Interventional study with open label/non-randomised methodology (Yellow)
The evidence for benefit of convalescent plasma for critically ill patients with COVID-19 is inconclusive. The objective of this study was to determine whether convalescent plasma would improve outcomes for critically ill adults with COVID-19. The ongoing Randomized, Embedded, Multifactorial, Adaptive Platform Trial for Community-Acquired Pneumonia (REMAP-CAP) enrolled and randomized 4763 adults with suspected or confirmed COVID-19 between March 9, 2020, and January 18, 2021, within at least 1 domain; 2011 critically ill adults were randomized to open-label interventions in the immunoglobulin domain at 129 sites in 4 countries. Follow-up ended on April 19, 2021. The immunoglobulin domain randomized participants to receive 2 units of high-titer, ABO-compatible convalescent plasma (total volume of 550 mL ± 150 mL) within 48 hours of randomization (n = 1084) or no convalescent plasma (n = 916). The primary ordinal end point was organ support–free days (days alive and free of intensive care unit–based organ support) up to day 21 (range, −1 to 21 days; patients who died were assigned –1 day). The primary analysis was an adjusted bayesian cumulative logistic model. Superiority was defined as the posterior probability of an odds ratio (OR) greater than 1 (threshold for trial conclusion of superiority >99%). Futility was defined as the posterior probability of an OR less than 1.2 (threshold for trial conclusion of futility >95%). An OR greater than 1 represented improved survival, more organ support–free days, or both. The prespecified secondary outcomes included in-hospital survival; 28-day survival; 90-day survival; respiratory support–free days; cardiovascular support–free days; progression to invasive mechanical ventilation, extracorporeal mechanical oxygenation, or death; intensive care unit length of stay; hospital length of stay; World Health Organization ordinal scale score at day 14; venous thromboembolic events at 90 days; and serious adverse events. Among the 2011 participants who were randomized (median age, 61 [IQR, 52 to 70] years and 645/1998 [32.3%] women), 1990 (99%) completed the trial. The convalescent plasma intervention was stopped after the prespecified criterion for futility was met. The median number of organ support–free days was 0 (IQR, –1 to 16) in the convalescent plasma group and 3 (IQR, –1 to 16) in the no convalescent plasma group. The in-hospital mortality rate was 37.3% (401/1075) for the convalescent plasma group and 38.4% (347/904) for the no convalescent plasma group and the median number of days alive and free of organ support was 14 (IQR, 3 to 18) and 14 (IQR, 7 to 18), respectively. The median-adjusted OR was 0.97 (95% credible interval, 0.83 to 1.15) and the posterior probability of futility (OR <1.2) was 99.4% for the convalescent plasma group compared with the no convalescent plasma group. The treatment effects were consistent across the primary outcome and the 11 secondary outcomes. Serious adverse events were reported in 3.0% (32/1075) of participants in the convalescent plasma group and in 1.3% (12/905) of participants in the no convalescent plasma group.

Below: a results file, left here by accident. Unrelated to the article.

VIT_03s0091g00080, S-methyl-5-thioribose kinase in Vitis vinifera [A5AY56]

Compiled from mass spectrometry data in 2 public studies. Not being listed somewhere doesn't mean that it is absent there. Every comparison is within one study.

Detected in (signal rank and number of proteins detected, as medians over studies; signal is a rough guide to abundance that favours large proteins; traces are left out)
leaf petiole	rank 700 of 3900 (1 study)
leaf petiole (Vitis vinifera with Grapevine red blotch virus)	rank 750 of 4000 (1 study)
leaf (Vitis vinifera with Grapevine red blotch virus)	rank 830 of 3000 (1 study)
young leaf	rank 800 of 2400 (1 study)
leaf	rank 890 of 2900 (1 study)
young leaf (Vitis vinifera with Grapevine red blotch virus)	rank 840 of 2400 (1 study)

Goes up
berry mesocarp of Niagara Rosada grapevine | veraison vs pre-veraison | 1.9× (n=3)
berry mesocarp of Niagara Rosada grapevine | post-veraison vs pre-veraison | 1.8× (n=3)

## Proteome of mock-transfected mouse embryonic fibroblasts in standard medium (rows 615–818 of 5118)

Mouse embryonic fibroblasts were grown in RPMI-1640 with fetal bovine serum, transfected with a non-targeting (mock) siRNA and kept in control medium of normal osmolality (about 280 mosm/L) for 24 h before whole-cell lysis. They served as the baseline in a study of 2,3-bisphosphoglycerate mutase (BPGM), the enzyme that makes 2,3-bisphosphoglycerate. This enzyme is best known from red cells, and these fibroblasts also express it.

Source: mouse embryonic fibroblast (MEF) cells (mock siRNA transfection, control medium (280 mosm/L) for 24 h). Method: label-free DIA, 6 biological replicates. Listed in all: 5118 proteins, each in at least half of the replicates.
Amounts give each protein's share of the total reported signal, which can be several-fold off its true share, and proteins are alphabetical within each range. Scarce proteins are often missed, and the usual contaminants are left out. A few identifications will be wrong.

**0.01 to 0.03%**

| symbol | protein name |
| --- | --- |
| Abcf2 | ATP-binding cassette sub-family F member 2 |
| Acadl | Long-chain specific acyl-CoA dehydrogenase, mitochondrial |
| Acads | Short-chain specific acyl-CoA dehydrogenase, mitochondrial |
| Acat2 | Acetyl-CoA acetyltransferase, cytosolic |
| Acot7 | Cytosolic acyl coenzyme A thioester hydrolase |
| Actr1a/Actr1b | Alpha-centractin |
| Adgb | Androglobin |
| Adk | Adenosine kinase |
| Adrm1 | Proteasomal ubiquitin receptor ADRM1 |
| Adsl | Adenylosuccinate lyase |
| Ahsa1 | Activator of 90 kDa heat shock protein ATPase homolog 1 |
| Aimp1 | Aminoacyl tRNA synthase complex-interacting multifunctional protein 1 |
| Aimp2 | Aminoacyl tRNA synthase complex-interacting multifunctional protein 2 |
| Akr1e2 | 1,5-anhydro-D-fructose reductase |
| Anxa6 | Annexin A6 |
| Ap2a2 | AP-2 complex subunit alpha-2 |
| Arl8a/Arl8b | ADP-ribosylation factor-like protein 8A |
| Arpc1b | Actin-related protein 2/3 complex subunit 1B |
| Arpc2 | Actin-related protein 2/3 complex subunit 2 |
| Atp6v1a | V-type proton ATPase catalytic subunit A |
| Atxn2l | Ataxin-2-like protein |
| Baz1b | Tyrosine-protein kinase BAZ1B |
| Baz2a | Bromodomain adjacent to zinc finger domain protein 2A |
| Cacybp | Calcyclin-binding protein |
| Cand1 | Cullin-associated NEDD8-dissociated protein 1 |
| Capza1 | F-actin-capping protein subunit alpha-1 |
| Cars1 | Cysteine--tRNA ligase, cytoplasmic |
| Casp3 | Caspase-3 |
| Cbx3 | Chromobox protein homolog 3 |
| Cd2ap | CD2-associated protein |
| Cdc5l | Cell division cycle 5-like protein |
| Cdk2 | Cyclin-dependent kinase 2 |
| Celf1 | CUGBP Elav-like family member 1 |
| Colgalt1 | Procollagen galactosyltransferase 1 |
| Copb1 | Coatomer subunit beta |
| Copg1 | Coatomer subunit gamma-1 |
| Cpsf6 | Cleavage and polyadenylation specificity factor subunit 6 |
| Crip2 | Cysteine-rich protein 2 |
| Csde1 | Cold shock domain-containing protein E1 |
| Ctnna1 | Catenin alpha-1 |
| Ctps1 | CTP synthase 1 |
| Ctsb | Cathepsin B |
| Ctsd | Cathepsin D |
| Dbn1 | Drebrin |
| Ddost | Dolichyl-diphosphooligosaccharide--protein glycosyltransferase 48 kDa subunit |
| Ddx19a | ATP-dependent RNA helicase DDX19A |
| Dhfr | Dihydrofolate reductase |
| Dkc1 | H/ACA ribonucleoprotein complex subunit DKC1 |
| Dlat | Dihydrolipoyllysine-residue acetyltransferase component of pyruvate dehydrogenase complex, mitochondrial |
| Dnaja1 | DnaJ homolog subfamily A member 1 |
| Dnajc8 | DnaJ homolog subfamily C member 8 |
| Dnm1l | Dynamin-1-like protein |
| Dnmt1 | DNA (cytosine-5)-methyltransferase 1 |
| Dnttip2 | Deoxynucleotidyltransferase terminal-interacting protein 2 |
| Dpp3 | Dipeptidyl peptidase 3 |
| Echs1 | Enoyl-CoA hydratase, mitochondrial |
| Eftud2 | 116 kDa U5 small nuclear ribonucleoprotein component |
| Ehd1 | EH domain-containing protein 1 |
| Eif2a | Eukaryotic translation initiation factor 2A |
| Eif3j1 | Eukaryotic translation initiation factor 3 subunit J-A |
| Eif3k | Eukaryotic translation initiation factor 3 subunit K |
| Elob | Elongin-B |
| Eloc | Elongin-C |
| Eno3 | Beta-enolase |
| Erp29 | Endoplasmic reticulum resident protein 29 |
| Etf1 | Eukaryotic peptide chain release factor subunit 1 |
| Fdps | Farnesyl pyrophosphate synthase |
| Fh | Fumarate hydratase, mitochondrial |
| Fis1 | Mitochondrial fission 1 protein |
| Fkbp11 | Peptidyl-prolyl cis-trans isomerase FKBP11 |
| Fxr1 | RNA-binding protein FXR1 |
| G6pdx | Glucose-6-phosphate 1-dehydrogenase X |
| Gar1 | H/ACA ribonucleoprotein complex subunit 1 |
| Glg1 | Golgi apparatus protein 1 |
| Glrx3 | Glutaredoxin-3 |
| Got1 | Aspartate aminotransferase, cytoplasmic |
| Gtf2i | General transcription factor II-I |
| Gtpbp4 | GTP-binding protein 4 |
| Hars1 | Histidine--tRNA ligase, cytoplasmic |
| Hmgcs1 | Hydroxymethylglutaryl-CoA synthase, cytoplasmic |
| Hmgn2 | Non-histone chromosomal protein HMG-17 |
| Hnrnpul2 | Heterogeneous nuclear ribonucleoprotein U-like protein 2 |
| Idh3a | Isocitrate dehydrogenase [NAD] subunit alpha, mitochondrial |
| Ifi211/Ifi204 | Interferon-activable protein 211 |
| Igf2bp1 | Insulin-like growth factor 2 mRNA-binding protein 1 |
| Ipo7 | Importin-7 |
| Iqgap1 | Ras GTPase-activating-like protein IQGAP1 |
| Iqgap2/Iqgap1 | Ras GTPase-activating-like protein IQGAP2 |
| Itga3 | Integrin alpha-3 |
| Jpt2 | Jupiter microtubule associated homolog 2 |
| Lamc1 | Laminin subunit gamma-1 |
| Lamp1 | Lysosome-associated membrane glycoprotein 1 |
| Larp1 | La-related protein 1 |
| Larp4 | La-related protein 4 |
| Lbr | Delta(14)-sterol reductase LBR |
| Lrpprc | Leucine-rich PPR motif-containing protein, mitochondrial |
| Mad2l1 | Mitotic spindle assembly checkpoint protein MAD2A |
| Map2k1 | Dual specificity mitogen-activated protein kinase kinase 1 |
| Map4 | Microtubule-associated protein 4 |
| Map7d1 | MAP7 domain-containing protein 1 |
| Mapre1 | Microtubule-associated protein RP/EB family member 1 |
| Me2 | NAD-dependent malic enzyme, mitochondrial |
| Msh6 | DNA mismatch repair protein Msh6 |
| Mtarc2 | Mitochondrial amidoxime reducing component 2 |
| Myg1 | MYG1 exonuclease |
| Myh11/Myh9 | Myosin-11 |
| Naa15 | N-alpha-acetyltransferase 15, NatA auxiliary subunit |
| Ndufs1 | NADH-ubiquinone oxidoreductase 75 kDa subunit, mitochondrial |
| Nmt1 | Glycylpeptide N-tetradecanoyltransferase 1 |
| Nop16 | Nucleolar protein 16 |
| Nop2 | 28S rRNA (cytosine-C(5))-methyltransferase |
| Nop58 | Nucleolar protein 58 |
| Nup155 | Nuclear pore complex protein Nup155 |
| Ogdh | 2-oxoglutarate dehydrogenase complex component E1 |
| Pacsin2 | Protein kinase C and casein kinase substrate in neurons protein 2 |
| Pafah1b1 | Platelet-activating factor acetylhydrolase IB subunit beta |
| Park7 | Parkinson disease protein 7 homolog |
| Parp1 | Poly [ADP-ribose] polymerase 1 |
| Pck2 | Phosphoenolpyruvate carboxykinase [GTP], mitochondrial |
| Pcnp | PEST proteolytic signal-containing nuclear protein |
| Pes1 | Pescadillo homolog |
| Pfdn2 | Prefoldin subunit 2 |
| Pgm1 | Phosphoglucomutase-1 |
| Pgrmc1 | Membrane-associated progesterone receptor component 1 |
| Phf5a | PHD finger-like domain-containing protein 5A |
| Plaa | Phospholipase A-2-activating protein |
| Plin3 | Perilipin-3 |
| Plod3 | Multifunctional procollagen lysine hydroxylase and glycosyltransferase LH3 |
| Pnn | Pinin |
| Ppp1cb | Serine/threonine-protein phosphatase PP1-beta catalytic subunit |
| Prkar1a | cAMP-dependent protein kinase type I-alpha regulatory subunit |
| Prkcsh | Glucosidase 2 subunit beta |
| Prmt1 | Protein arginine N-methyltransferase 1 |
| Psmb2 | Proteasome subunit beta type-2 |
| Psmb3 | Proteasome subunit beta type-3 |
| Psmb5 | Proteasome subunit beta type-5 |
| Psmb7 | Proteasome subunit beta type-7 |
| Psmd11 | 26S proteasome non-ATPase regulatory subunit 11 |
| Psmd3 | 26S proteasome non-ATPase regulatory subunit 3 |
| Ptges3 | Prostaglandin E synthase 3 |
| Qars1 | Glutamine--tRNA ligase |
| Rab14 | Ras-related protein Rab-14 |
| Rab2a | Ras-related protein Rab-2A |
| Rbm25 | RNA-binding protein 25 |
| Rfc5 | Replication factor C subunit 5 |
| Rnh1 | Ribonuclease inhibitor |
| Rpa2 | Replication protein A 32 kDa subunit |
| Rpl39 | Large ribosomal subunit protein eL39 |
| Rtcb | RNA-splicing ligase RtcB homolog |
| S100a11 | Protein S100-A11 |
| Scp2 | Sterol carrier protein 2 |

The authors concluded that among critically ill adults with confirmed COVID-19, treatment with 2 units of high-titer, ABO-compatible convalescent plasma had a low likelihood of providing improvement in the number of organ support–free days.
Writing Committee for the REMAP-CAP Investigators. Effect of Convalescent Plasma on Organ Support–Free Days in Critically Ill Patients With COVID-19: A Randomized Clinical Trial. JAMA. Published online October 04, 2021. doi:10.1001/jama.2021.18178.